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Teachers want pay levels restored
CUTA asking for a 4.5 percent salary hike
Blaker Kinser Junior High School teacher Al Fagundes stood outside the Ceres School Board meeting on Thursday protesting the districts handling of the teachers contract. - photo by DALE BUTLER/The Courier

Ceres Unified School District and its teachers union have yet to reach an agreement on a new employment contract as negotiations are ongoing.

Ceres Unified Teachers Association leadership and members attended Thursday evening's Ceres School Board meeting to direct district administrators to reach a fair settlement.

They wore black Ceres Teachers United shirts and held signs.

"Ceres Teachers, since 2009, have been receiving very little appreciation, respect, and professionalism from Ceres Unified School District," claimed Cheryl Brewer, president of Ceres Unified Teachers Association. "This attitude is not okay. It's past time for our teachers to obtain the contract they deserve."

"I strongly disagree with that characterization," said CUSD Supt. Scott Siegel, who pointed out that the 8.5 percent pay cut all CUSD employees agreed to take in 2010-11 to offset a $5.5 million budget gap has been fully restored. "The depth of the recession was not the fault of the district. It was a reality we had to deal with. It's not disrespect. I understand people are frustrated. The district has offered a raise. I don't know if pressuring the board is going to change the numbers."

"If we want something to happen, we have to stand up for what we believe in," said Al Fagundes, a 14-year eighth grade teacher at Blaker-Kinser Junior High. "We haven't gotten a raise this since 2008. I hope they give us something. We just want what's fair. I'm happy here. I'm not happy with this."

CUSD offered a 1.565 percent salary increase retroactive to 2013-14 and an additional one-time 1 percent bonus for its teachers.

The Ceres chapter of the California School Employees Association and CUSD administrators support the proposal.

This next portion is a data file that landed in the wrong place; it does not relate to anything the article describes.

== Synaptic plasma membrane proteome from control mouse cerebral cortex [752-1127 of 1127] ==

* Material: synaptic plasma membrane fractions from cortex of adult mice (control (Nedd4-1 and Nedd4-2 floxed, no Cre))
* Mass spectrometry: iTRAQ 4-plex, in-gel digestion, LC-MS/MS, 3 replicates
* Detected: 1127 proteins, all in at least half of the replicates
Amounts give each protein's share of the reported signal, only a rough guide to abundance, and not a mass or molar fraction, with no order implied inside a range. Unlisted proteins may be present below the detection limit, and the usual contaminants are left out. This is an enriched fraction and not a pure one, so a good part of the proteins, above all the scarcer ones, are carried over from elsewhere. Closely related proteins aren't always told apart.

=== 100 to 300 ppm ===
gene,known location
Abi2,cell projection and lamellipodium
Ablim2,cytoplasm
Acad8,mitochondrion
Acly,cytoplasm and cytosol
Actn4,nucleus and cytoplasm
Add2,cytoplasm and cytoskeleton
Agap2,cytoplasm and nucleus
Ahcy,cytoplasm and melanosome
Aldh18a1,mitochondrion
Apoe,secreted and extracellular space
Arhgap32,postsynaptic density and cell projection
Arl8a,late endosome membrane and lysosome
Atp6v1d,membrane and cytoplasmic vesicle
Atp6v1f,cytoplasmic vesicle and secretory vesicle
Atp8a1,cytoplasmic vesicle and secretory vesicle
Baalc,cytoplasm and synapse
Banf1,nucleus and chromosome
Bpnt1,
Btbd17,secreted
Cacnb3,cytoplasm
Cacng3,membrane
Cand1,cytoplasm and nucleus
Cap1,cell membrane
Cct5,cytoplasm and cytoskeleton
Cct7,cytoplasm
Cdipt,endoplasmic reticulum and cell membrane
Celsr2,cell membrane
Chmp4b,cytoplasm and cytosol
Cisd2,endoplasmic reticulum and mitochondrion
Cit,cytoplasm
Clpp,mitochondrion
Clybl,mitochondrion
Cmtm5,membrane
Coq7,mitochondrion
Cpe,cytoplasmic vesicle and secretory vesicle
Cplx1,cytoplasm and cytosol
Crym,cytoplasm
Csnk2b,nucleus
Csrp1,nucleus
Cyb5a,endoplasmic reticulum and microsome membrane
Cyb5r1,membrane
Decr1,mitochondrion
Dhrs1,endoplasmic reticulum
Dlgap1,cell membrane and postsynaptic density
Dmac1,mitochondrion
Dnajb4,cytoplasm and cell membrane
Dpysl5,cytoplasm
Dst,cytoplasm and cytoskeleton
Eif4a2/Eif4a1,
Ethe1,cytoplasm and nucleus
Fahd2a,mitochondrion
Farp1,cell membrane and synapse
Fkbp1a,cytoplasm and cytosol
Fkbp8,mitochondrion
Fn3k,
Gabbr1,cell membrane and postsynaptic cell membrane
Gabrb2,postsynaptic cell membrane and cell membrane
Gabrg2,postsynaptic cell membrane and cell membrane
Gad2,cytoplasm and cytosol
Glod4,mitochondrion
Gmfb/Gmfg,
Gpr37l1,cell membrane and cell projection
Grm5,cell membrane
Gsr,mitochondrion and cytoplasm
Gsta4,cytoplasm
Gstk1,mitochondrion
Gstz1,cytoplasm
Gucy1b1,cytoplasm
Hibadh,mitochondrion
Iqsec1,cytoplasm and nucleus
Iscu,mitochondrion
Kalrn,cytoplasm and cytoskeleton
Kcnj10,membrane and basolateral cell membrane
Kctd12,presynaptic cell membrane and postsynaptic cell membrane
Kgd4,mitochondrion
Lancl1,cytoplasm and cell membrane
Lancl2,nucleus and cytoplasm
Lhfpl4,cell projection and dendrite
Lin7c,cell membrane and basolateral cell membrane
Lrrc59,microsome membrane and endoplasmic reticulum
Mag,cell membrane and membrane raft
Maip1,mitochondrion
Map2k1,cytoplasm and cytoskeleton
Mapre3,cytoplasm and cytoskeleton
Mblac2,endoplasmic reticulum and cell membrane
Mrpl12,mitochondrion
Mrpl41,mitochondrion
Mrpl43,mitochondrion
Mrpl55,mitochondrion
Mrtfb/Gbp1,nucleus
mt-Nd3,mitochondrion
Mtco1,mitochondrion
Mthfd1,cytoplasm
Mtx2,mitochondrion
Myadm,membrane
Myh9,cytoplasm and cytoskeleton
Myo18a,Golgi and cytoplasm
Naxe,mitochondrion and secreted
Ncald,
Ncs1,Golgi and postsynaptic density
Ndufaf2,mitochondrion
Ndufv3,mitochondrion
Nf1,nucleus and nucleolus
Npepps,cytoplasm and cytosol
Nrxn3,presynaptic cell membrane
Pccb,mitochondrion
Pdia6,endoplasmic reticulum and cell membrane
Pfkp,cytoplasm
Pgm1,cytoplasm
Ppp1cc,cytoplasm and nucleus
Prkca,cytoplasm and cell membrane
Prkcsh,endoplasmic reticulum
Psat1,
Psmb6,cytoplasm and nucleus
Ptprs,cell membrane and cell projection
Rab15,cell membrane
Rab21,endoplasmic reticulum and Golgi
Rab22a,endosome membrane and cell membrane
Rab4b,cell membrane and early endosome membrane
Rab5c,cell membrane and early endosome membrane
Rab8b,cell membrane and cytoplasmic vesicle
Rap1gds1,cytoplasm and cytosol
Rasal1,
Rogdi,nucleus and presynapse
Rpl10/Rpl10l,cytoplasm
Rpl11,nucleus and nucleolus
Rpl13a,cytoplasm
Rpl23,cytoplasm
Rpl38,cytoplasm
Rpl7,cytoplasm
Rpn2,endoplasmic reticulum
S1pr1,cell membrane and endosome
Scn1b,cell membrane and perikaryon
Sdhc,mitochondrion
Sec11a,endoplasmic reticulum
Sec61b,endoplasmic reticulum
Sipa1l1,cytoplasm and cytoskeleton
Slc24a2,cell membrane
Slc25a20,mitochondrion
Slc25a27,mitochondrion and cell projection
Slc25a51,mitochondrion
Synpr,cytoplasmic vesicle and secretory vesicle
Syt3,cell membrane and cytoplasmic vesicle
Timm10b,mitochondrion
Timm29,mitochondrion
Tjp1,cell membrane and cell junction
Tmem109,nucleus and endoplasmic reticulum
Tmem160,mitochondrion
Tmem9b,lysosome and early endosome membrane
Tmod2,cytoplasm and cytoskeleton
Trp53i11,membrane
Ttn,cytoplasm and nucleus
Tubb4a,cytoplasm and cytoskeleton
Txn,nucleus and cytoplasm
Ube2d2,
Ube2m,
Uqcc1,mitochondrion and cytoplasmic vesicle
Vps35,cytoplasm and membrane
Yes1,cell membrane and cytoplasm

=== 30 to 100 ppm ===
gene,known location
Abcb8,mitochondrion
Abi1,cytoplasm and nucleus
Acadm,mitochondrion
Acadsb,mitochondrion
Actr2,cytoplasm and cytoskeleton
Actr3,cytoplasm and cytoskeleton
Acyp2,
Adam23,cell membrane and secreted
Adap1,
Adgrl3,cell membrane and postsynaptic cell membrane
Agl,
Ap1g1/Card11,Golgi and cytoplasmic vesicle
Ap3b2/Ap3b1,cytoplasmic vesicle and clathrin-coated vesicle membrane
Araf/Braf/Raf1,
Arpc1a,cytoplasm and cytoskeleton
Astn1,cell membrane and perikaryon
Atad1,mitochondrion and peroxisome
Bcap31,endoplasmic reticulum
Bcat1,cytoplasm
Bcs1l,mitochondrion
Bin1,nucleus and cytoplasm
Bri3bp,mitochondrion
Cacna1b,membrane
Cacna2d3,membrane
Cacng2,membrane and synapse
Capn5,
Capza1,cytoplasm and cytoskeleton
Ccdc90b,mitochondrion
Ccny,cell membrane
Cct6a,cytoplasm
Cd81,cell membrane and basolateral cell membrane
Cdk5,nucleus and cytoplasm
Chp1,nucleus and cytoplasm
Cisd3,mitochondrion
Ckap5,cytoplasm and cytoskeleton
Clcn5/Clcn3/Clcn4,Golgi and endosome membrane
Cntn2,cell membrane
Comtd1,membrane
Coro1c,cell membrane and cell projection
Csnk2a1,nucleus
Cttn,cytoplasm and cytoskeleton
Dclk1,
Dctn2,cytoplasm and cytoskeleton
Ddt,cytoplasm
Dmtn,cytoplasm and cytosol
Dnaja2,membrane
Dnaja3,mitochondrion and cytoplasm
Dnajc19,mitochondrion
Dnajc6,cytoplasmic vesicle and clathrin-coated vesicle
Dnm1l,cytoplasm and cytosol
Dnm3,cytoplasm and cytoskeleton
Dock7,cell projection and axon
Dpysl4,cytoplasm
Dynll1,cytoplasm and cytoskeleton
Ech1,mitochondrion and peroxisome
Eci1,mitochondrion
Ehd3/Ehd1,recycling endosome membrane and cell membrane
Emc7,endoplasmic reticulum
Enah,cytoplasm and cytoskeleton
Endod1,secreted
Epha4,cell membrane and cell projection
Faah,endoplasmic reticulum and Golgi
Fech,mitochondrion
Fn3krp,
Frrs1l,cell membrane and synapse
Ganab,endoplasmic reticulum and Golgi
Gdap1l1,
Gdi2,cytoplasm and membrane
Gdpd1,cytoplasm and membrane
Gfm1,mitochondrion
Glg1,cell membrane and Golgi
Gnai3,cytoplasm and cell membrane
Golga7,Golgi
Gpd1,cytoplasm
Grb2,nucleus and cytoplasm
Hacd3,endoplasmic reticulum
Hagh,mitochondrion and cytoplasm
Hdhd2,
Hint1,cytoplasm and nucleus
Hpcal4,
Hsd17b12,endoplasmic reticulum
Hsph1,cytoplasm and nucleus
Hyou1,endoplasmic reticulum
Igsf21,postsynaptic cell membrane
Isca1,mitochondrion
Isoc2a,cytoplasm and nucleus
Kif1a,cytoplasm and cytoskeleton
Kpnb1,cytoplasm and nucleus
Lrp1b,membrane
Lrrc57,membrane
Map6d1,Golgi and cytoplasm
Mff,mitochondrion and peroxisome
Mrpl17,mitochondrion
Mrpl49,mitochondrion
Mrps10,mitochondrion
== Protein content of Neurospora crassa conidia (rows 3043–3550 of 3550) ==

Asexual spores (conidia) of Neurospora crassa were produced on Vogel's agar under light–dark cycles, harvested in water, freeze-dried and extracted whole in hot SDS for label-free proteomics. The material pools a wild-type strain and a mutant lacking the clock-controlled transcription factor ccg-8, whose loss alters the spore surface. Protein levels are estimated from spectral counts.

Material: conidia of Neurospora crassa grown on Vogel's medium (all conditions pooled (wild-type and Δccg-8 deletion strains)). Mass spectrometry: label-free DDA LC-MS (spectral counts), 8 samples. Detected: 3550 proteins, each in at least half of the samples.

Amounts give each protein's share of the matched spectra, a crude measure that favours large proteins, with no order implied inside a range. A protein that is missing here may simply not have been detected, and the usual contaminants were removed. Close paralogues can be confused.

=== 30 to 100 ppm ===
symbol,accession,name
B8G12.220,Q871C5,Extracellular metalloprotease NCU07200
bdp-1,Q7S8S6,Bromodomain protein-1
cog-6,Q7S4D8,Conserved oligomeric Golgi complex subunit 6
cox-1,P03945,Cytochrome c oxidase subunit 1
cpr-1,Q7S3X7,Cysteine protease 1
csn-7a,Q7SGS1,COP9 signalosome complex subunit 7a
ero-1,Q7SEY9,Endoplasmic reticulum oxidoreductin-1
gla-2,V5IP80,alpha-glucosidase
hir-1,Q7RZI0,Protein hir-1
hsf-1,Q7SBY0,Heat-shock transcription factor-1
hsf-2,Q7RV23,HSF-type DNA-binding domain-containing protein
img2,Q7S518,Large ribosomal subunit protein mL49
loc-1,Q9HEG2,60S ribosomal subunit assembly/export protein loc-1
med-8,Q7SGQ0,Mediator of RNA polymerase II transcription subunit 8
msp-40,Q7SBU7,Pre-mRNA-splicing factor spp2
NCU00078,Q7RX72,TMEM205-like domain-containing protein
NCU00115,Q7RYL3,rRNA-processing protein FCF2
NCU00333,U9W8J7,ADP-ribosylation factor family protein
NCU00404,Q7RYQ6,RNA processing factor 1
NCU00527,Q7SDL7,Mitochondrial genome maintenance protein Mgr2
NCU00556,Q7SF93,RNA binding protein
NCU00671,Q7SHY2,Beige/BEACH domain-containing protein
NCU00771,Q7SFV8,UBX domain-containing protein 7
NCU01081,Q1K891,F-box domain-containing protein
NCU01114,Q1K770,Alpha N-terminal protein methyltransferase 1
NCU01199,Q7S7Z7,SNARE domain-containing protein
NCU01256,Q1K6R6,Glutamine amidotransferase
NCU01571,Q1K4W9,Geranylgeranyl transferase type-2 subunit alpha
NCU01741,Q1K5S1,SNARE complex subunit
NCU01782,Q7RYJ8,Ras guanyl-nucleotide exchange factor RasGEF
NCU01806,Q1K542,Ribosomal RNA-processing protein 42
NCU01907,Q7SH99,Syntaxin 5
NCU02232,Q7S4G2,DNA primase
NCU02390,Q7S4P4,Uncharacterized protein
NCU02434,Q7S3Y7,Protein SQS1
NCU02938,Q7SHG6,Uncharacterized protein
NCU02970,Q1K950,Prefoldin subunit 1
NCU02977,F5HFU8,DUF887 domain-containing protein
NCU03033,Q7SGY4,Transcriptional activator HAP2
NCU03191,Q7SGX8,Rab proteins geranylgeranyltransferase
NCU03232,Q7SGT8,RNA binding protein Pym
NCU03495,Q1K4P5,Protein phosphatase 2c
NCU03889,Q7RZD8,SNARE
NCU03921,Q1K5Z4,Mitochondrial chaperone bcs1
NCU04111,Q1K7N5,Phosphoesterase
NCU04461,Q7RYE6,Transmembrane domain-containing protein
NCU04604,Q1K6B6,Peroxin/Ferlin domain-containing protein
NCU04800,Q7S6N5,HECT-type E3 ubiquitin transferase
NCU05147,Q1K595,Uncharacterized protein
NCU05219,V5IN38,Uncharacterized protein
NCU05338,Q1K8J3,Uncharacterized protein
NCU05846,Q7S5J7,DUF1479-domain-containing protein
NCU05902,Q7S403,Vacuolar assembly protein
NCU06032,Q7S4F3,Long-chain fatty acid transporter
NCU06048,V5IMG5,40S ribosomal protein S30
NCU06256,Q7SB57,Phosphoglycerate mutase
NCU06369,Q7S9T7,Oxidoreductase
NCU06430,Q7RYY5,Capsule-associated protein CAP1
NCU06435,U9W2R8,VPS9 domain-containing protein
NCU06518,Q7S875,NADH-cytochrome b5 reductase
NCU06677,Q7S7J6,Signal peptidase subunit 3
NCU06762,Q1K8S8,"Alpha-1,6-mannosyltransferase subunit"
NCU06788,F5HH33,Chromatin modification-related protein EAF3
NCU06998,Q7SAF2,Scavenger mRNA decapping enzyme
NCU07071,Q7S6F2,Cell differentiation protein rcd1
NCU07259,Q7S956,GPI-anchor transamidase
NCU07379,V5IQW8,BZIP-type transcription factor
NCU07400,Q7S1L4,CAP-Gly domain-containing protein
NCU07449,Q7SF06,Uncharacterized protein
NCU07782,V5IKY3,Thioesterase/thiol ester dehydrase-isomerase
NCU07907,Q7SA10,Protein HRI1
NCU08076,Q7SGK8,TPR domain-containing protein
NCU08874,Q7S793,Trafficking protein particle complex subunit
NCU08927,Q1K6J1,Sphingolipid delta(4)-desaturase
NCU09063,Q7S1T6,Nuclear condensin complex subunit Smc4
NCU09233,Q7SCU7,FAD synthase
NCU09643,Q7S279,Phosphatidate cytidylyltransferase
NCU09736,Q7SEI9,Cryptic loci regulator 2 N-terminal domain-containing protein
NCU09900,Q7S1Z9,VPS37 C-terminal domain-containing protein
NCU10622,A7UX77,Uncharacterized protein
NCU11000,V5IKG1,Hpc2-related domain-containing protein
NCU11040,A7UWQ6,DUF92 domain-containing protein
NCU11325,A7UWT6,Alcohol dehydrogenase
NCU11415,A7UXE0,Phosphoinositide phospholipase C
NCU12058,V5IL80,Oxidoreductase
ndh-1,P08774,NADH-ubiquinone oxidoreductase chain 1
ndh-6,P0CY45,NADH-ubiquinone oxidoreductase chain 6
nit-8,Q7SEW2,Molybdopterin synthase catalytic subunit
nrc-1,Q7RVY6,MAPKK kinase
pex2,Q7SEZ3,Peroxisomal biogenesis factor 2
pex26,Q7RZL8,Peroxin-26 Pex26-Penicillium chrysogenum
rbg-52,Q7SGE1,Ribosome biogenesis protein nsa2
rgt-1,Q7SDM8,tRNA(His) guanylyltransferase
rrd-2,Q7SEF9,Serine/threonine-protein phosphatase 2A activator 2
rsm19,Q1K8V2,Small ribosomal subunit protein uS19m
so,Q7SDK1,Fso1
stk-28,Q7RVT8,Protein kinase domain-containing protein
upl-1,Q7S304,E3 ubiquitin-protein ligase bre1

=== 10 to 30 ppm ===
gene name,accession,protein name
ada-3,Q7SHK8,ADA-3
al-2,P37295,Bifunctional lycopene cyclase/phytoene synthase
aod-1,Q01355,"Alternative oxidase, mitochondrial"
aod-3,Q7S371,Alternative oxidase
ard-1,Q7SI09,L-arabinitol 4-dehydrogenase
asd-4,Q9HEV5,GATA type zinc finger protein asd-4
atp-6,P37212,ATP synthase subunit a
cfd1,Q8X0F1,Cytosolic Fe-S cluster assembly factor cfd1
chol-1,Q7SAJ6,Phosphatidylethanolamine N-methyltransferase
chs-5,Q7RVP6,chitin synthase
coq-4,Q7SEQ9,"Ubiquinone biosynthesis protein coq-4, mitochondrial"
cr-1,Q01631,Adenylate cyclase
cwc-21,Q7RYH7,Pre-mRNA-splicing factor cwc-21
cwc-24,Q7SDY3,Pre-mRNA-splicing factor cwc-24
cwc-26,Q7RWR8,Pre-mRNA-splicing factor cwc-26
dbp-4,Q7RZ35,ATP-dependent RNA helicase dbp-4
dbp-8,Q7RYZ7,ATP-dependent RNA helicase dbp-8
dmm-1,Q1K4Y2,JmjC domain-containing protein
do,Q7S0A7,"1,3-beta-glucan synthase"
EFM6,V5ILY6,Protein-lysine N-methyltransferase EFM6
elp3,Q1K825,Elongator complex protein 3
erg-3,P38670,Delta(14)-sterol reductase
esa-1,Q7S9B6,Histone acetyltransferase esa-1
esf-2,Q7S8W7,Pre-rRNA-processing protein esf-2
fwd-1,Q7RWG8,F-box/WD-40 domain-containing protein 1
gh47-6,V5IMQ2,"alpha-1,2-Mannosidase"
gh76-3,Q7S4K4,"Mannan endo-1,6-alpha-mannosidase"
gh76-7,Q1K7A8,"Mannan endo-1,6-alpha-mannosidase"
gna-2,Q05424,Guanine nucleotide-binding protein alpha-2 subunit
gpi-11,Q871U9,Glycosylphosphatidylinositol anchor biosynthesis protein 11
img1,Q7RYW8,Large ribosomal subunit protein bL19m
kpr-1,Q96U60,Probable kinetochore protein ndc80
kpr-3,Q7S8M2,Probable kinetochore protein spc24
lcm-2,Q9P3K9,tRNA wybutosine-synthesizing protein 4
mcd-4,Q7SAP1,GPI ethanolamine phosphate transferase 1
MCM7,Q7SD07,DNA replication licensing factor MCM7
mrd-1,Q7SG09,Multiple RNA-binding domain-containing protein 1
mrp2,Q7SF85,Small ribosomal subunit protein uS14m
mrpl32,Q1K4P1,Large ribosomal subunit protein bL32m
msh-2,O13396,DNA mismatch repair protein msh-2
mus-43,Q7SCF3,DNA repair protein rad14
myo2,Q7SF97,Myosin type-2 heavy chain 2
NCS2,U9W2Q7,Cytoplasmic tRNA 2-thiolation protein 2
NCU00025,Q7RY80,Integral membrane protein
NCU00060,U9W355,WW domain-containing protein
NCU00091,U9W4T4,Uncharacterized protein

Siegel also pointed out that CUSD increased health benefits $38 per month, up from $592 to $630, for the current year.

"We have several areas we have agreement on," Siegel said. "We're always willing to negotiate. It doesn't mean we're going to say yes to everything. I do want to emphasize we're offering a raise. As soon as we have an agreement, we'll get retroactive checks to our employees as fast as possible."

CUTA is asking for a 4.5 percent salary increase for its members.

"One of the reasons I brought my two children today is because whatever happens with our contract affects them at home and school," said Kristina Overman, a first-grade teacher at Hidahl Elementary School. "They're Ceres students. We're asking the district to negotiate and for a fair contract. The union is asking for 4.5 percent. We haven't had a cost-of-living adjustment since 2008. If the district is not willing to negotiate, mediation is the next step. We spend a lot of time and our own money to help improve the education of our own students. We just want to feel respected. We're going to stand together to fight for what's fair."

"We've put multiple offers on the table to end this," added Central Valley High School agriculture teacher/CUTA lead negotiator Ken Moncrief. "The district won't budge on their position."

"We're willing to work towards 4.5 percent," Brewer added. "We know there is money available."

The next date for negotiations will be on May 28.

"We're looking forward to reaching a settlement," Siegel said. "The offer we made is looking at our budget and figuring out what is available. We're not playing games. They want to punish the district because the economy had a downturn. They want us to dip in our reserves to give them more. It would not be fiscally responsible for us to spend our reserves for on-going salary costs. The board is not willing to put the district in financial jeopardy and peril. When there's a recession, we're going to need those reserves to weather the next storm. We don't want to be in a position where we have to go back to our employees and ask for money back."

"We love all of our employees," Ceres School Board trustee Mike Welsh said. "I know we pay our teachers very competitive salaries compared to other school districts. We'd like to give them more if we could. We're bound by the facts. We have to spend the taxpayers' money wisely."